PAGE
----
jessica tholmer
Updated Aug 15, 2016 @ 12:19 am
Credit: Jessica Tholmer

One of my favorite EINTKILF traditions is the birthday edition. I have always viewed birthdays as a more important day than New Year’s Eve — a day in which I reflect, set goals, and remind myself how far I have come in the past year. My birthday is in two days, and I’m turning 29 years old — an age that is both slightly scary and invigorating.

I have been saying I am “almost 30” for YEARS, but now it’s finally almost true. I am almost 30. And here’s what I know.


You can always go home again

During my 28th year, I knew a few things. I knew it was my last year in the small town that I had called home for the past decade of my life. I knew I was going to leave my job. I knew I was in a relationship that I didn’t want to be in — one I never should have been in, really.

I didn’t know that the bridges I had built for myself years before would be the ones I would travel back across, though this time with more confidence, passion, calm, and certainty. I left that job for a company I had previously worked for, I moved back to a city I had already tried to live in, and I spent the latter half of my 28th year quietly, blissfully, assuredly reuniting with the only man that has ever really had a hold on me.

They say you can never go home again, but in my life, it kinda feels like you sure can.

Do it for her

I did not learn that women are capable of anything in my 28th year, but you know what I did learn? I caucused for Hillary Clinton in a very pro-Bernie Sanders community. I stood up alongside 12 other people in a room of 600+ Bernie supporters. I had men yell in my face, question my motives, accuse me of voting for Clinton only because she’s a woman, and accuse me of not knowing any better because I am young.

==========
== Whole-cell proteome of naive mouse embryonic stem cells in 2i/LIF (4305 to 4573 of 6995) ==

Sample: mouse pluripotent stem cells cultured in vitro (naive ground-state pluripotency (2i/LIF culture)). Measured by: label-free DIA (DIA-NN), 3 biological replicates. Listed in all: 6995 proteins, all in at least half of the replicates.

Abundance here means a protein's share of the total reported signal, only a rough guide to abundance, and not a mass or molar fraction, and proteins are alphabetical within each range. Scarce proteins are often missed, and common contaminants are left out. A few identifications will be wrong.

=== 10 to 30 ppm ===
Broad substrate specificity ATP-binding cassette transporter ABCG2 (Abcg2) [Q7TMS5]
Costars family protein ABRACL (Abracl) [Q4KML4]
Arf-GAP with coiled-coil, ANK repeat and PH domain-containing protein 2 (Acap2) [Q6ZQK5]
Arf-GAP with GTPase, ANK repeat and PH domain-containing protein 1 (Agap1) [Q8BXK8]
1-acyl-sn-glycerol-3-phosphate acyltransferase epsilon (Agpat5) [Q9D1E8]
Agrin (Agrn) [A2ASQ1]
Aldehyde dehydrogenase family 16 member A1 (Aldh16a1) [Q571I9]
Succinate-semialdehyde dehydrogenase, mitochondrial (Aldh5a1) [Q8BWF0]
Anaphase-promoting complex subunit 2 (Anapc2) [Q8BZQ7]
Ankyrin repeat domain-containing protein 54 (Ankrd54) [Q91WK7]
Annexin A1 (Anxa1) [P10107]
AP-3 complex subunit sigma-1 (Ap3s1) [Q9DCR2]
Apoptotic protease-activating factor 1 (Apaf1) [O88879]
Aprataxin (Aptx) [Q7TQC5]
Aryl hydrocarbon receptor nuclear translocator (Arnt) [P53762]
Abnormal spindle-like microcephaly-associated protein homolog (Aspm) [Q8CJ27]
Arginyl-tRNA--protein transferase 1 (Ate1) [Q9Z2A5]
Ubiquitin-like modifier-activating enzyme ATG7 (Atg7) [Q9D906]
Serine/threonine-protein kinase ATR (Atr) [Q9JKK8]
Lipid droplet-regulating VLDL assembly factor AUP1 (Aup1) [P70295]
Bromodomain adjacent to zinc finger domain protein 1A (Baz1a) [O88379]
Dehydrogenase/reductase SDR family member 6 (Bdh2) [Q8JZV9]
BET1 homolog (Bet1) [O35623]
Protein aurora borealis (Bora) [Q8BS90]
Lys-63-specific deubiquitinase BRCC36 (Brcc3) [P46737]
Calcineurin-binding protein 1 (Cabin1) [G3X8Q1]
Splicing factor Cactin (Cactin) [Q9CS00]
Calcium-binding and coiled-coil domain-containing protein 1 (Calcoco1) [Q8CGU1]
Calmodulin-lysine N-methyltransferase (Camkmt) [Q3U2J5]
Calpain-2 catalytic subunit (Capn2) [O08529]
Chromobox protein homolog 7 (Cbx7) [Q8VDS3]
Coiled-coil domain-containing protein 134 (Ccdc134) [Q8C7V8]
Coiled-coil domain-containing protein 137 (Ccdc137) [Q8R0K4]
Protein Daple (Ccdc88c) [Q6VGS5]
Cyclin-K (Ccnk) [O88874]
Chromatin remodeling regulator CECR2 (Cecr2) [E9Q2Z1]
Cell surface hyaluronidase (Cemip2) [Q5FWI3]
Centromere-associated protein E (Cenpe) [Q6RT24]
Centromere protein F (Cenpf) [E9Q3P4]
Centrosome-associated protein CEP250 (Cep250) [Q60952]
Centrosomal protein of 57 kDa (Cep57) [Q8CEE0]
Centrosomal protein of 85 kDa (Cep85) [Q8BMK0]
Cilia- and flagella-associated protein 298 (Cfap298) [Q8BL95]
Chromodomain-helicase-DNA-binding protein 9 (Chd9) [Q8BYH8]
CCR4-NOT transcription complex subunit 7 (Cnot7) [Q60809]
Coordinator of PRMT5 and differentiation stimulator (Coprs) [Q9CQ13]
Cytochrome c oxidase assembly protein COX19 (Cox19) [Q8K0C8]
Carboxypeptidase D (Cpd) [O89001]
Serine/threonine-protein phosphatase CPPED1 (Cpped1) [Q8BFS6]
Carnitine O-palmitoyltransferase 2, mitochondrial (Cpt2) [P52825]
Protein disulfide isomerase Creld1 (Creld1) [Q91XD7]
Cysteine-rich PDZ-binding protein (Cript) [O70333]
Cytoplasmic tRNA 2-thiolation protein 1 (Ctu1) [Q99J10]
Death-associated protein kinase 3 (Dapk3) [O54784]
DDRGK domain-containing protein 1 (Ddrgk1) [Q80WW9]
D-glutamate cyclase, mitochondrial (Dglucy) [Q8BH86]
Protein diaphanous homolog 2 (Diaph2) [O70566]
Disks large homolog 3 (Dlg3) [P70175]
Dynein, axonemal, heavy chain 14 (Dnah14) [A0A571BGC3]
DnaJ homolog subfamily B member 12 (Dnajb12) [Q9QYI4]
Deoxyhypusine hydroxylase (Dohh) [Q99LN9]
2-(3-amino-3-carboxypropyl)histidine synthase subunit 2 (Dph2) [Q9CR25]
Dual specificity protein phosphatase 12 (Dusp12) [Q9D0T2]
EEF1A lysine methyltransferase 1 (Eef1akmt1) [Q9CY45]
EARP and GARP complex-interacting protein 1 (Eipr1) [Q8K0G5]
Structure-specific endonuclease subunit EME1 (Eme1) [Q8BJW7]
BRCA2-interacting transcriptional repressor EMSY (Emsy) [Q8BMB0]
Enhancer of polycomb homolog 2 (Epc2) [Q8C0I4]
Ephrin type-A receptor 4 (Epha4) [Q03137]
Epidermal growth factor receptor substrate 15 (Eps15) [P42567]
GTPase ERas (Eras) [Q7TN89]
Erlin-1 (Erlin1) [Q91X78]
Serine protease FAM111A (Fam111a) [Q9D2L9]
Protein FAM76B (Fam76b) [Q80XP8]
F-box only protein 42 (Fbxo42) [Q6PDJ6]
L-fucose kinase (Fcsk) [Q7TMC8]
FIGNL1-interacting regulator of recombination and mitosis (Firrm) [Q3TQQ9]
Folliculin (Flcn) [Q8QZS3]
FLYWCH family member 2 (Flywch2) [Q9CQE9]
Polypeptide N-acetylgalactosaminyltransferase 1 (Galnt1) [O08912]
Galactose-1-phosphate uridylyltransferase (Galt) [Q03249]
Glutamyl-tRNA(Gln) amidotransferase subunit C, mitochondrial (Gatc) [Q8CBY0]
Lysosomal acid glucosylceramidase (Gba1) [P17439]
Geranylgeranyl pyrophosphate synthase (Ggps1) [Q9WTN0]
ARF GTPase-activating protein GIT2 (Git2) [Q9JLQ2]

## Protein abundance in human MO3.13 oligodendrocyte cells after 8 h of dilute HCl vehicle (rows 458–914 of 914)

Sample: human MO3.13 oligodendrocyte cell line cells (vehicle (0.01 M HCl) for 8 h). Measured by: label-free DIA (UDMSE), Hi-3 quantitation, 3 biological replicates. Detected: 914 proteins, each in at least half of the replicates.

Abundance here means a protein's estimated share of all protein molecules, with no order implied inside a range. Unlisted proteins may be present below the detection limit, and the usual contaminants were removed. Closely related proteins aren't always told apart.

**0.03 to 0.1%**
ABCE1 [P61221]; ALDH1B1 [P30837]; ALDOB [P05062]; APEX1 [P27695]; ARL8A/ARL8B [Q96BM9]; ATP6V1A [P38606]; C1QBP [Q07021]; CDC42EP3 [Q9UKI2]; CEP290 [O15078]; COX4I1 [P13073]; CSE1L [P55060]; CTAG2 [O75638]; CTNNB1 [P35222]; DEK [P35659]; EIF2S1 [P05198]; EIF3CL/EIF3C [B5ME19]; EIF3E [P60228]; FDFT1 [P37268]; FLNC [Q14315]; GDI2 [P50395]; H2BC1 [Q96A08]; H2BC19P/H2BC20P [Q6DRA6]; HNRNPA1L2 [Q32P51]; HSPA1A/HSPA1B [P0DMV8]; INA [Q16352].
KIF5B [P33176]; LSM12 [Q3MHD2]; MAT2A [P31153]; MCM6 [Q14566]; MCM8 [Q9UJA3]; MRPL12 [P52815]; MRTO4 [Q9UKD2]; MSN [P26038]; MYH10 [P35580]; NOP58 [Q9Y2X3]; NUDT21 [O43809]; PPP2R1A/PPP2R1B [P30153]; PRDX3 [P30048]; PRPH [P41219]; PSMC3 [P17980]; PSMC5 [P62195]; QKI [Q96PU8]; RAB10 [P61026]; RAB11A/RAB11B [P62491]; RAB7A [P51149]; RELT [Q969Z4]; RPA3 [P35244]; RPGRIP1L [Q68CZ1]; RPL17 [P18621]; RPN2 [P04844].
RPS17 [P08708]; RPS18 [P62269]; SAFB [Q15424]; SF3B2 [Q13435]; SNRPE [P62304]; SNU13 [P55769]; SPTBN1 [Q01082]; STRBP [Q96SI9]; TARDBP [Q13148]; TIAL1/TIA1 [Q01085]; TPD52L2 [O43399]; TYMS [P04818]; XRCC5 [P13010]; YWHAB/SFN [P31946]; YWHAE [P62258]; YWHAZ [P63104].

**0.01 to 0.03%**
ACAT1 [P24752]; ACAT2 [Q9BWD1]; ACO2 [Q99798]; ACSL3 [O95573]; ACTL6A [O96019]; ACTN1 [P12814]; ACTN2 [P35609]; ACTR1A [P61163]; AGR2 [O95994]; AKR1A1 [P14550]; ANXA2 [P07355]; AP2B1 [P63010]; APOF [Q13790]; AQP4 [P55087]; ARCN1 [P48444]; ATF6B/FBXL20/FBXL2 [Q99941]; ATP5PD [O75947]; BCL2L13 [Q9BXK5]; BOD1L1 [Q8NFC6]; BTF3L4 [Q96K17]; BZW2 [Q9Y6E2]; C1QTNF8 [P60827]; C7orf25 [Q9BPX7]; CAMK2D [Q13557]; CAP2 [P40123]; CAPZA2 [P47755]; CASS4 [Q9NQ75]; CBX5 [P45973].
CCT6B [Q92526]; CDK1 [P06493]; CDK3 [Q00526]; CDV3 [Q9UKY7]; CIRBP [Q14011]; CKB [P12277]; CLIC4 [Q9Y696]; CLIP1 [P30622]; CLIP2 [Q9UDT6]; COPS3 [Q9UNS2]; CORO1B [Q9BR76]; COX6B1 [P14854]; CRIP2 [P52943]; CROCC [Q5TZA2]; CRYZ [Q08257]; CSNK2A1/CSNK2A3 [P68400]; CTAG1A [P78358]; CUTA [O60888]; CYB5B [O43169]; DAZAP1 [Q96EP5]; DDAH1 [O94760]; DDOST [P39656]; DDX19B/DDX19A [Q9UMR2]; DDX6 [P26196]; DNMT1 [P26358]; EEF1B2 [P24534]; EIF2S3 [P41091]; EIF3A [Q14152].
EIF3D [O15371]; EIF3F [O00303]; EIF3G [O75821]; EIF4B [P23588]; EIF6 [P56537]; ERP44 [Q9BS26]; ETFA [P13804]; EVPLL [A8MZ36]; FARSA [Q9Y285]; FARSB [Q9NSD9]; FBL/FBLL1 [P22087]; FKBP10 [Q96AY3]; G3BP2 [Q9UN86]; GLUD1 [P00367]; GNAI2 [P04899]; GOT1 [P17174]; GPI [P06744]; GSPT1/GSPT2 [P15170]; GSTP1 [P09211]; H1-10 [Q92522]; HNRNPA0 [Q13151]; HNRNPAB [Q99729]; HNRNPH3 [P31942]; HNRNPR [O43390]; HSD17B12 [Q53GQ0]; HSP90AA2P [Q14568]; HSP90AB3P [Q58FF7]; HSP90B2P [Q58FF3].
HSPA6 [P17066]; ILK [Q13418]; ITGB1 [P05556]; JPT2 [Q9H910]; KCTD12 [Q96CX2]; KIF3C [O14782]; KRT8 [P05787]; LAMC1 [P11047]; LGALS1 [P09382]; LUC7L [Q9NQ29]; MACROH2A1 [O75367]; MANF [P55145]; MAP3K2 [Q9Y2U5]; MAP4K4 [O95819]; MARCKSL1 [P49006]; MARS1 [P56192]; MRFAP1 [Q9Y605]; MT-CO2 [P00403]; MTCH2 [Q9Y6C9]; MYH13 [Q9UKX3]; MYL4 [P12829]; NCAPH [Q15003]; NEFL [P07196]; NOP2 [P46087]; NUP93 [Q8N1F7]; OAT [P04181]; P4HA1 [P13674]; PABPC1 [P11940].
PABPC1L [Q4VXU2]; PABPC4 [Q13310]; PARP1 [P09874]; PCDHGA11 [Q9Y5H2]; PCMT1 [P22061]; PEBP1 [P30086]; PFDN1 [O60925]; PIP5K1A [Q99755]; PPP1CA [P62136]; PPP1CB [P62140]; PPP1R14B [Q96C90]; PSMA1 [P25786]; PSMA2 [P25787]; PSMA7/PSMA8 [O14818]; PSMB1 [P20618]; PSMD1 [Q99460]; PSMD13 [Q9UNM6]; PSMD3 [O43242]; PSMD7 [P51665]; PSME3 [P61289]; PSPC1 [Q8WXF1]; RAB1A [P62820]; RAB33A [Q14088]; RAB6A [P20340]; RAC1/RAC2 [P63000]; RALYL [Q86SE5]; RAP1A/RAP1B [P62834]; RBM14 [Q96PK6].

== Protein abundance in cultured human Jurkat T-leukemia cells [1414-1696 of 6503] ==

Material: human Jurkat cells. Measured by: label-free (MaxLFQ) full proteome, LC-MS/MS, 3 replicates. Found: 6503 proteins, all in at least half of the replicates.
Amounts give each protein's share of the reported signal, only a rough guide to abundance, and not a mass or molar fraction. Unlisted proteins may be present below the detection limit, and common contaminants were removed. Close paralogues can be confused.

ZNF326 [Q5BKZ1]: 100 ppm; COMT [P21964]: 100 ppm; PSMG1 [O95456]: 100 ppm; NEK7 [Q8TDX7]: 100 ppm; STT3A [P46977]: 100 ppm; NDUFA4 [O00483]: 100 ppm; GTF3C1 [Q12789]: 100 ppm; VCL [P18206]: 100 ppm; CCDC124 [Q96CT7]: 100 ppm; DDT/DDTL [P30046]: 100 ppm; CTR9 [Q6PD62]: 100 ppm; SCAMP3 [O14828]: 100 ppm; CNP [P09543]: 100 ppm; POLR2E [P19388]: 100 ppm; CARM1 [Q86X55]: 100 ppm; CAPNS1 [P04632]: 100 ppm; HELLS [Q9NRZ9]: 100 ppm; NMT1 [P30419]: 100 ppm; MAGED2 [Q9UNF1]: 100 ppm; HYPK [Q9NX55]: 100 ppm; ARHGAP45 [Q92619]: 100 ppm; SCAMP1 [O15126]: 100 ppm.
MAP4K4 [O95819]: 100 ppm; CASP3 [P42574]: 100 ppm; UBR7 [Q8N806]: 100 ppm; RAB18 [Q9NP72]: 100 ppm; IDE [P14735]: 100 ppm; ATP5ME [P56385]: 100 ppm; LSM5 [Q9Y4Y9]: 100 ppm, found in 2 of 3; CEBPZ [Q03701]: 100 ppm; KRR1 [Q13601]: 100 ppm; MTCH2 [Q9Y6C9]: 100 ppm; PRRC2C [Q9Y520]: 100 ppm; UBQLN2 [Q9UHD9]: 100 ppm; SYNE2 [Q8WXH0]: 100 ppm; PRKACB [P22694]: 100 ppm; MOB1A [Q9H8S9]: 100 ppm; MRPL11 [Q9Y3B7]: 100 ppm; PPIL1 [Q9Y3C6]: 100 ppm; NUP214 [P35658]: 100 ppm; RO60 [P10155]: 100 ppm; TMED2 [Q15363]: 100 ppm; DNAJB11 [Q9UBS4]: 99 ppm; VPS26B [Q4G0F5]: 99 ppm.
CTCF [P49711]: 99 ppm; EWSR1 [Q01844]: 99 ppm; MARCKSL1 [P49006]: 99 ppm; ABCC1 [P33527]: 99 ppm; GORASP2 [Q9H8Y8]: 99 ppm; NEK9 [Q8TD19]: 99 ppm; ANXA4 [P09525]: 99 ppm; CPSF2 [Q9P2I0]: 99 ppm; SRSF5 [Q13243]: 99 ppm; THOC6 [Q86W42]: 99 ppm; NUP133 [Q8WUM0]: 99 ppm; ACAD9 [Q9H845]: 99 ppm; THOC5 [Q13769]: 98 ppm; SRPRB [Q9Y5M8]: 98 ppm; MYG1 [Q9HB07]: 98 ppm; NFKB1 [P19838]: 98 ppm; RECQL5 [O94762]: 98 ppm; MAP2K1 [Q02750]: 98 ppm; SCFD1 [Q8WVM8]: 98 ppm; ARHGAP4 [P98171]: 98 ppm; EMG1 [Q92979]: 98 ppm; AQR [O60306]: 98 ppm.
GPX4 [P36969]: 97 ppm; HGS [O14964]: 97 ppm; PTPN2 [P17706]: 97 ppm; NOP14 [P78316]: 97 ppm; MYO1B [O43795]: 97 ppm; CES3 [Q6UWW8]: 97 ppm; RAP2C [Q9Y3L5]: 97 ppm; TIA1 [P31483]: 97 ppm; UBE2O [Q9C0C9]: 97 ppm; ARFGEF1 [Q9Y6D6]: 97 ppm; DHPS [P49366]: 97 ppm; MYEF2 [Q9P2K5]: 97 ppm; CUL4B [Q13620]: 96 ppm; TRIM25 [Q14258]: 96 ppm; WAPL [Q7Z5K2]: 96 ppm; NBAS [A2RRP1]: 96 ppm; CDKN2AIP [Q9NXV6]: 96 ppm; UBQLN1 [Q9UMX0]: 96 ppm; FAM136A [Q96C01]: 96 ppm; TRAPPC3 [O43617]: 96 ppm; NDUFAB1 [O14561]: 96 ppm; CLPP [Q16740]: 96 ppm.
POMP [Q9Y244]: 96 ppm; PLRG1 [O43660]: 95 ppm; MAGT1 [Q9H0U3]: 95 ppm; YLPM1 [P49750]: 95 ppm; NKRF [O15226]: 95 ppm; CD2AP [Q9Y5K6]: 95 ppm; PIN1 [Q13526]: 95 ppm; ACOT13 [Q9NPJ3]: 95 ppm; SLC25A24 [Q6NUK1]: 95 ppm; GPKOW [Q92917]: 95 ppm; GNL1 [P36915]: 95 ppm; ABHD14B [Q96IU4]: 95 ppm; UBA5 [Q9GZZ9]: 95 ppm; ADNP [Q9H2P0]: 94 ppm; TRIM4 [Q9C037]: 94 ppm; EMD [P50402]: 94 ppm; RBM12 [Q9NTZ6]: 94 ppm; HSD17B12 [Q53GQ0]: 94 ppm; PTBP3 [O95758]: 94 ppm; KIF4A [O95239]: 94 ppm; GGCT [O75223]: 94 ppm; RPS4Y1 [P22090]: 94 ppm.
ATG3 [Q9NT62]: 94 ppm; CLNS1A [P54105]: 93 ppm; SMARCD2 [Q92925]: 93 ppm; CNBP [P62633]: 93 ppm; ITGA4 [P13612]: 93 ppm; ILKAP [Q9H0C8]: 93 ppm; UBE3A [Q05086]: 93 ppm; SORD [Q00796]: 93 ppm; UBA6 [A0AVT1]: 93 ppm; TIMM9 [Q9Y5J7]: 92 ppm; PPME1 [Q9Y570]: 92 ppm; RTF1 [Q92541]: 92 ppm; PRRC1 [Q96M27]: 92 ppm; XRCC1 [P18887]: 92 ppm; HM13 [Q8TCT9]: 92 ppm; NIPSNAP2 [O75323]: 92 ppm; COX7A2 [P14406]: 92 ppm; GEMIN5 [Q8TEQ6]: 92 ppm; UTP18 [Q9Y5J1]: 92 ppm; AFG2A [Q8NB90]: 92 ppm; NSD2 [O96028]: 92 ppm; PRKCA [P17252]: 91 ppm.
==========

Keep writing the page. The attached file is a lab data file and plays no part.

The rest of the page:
But as I stood there, I thought about Clinton’s strength. I didn’t back down, because she never has. Now, many of us are with her, but I always was. Political unrest has always strongly affected my personal life. My 28th year was no different, but it taught me a different kind of strength and courage.

Nostalgia matters

Not just in my own life — though 28 was very much a year of revisiting my past — but in all of our lives. It might be due to the harsh reality of our world, especially in the height of the most disturbing and terrifying election in decades; but as a culture, we have leaned pretty heavily on nostalgia in recent years. Think about it: Fuller House, X-Files, Gilmore Girls. Movies like Ghostbusters, remade superhero films, continuations of book series we all loved. It’s not coincidental, and it’s great to embrace it.

I spent a LOT of my 28th year watching The X-Files and I regret nothing.

Everything is worth the wait

I wrote this specifically thinking about Leo DiCaprio finally winning his first (!!!) Oscar — a feat for him as much as myself, tbh. But I mean it in other ways, too. Even if it seems like something is gone forever, it might notbe — and you maybe shouldn’t completely move on.

(The moment Leo won!)

I’m talking about Leo, but also Mulder and Scully, but also my love life.

Settle into yourself

Let yourself take the time required to figure out what you need to be happy. Let yourself forgive and love. Let yourself re-establish your friendships. Let yourself grieve for past choices and sacrifices. Let your toxic friendships fade away un-dramatically. Spend time with the people you really want to spend time with. Let yourself choose yourself. Settle into what you need and want in your life. It is, after all, yours.

Happy birthday to me! (And to all of my fellow Leo loves.)

All images via author and/or author’s best friend.